In 2007 Power was still at Harvard as the Anna Lindh Professor of Practice of Global Leadership and Public Policy, the significance of which I will leave to the imagination of the reader. She wrote in a paper that has since disappeared from the Harvard website that “America’s important historic relationship with Israel has often led foreign policy decision-makers to defer reflexively to Israeli security assessments, and to replicate Israeli tactics which, as the war in Lebanon last summer demonstrated, can turn out to be counterproductive.” It was a mild enough critique of Washington and Tel Aviv’s actions to be sure, but apparently enough to induce David Horowitz’s FrontPage Mag to label her an “Israel hater.”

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by John W. Whitehead
July 24, 2013
Antiwar.com

“Logic may indeed be unshakeable, but it cannot withstand a man who is determined to live. Where was the judge he had never seen? Where was the High Court he had never reached? He raised his hands and spread out all his fingers. But the hands of one of the men closed round his throat, just as the other drove the knife deep into his heart and turned it twice.” ~ Franz Kafka, The Trial

In a bizarre and ludicrous attempt at “transparency,” the Obama administration has announced that it asked a secret court to approve a secret order to allow the government to keep spying on millions of Americans, and the secret court has granted its request.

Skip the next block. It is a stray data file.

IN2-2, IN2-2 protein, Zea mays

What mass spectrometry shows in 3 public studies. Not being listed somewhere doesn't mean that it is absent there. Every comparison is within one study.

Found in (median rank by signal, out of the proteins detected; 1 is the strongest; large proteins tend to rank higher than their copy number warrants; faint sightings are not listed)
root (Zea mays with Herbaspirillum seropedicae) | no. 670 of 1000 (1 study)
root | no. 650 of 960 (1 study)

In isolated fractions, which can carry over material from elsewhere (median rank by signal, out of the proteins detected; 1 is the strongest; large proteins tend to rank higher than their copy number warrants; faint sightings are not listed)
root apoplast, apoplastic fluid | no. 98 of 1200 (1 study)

Late on Friday, July 19, 2013, the Foreign Intelligence Surveillance Court (FISC) – a secret court which operates out of an undisclosed federal building in Washington, DC – quietly renewed an order from the National Security Agency to have Verizon Communications hand over hundreds of millions of Americans’ telephone records to government officials. In so doing, the government has doubled down on the numerous spying programs currently aimed at the American people, some of which were exposed by whistleblower Edward Snowden, who temporarily pulled back the veil on the government’s gigantic spying apparatus.